Marriott hotel on Pine Grove Road moves forward in Steamboat planning process
STEAMBOAT SPRINGS — Developers hoping to build a four-story, 110-suite Residence Inn by Marriott are eying a 2.79-acre lot at 1480 Pine Grove Road near Safeway.
The 80,580-square-foot project is slated to come before the Steamboat Springs Planning Commission on Thursday, Jan. 24, and is expected to be reviewed by Steamboat Springs City Council at its Feb. 5 meeting.
Cypress 16 — a Denver-based real estate firm that submitted the development plans on behalf of SBS Hotel Venture, LLC — lists the project with a groundbreaking date of April 2019 and an expected opening date of June 2020.
But before that can happen, the project will need the recommendation of Planning Commission and approval from council.
While the project has a thumbs up from city planners, it did not fair as well with the Steamboat Springs Historic Preservation Commission, which was concerned about the loss of two buildings: a one-story residence and a 1.5-story garage that were built in the 1940s.
“They were wonderful log houses for their day when they were built. They are hidden treasures,” said Arianthe Stettner, chairwoman of the Historic Preservation Commission.
Stettner said the Historic Preservation Commission’s role is to help people document, preserve and tell the story of historic buildings for future generations. The group also helps landowners access tax benefits and grants to save buildings.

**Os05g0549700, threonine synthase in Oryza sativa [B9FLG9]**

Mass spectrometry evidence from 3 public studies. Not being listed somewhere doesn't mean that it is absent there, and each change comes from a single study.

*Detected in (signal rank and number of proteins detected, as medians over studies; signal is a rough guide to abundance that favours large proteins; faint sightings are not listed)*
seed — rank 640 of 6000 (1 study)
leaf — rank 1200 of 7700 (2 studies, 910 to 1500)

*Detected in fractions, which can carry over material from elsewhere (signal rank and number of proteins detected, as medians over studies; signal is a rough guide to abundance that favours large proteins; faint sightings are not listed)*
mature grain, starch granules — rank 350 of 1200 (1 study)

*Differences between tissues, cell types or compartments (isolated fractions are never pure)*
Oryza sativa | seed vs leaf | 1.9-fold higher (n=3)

“That land was owned by the Selbe family, who have been in Steamboat, many of them, for many generations,” Stettner said. “The Historic Preservation Commission has looked at them in terms of, ‘How do we document these buildings, how do we save these buildings and how much of these buildings can be saved?’ The stonework makes it impossible to move them.”
Stettner and the other members of the commission decided not to recommend the plans for the Residence Inn.
“None of us supported this project. We all shared a common concern that we are losing a very special part of our history, and what is the benefit to the community?” Stettner said.
City planner Toby Stauffer said the developers have been working with the city for several months and have gone through a couple of rounds of review on the project.
“The city departments have reviewed it, and the city staff can recommend approval after working with the applicants for the past couple of months,” Stauffer said. “We received input from the Historic Preservation Commission. They are an advisory board, and they can provide recommendations. Our historic guidelines are guidelines, and as guidelines are not necessarily standards that have to be followed. That’s how our code is set up, so we have provided that information to the city, and it is available for review for anyone who wants to look at it.”
Stettner’s hope is that if the project receives approval and moves forward, the developers will take the steps to document and preserve as much of the property’s history as possible.
“We have always encouraged whoever is working on that to salvage as many of the materials as they can, to deconstruct it if they can,” Stettner said.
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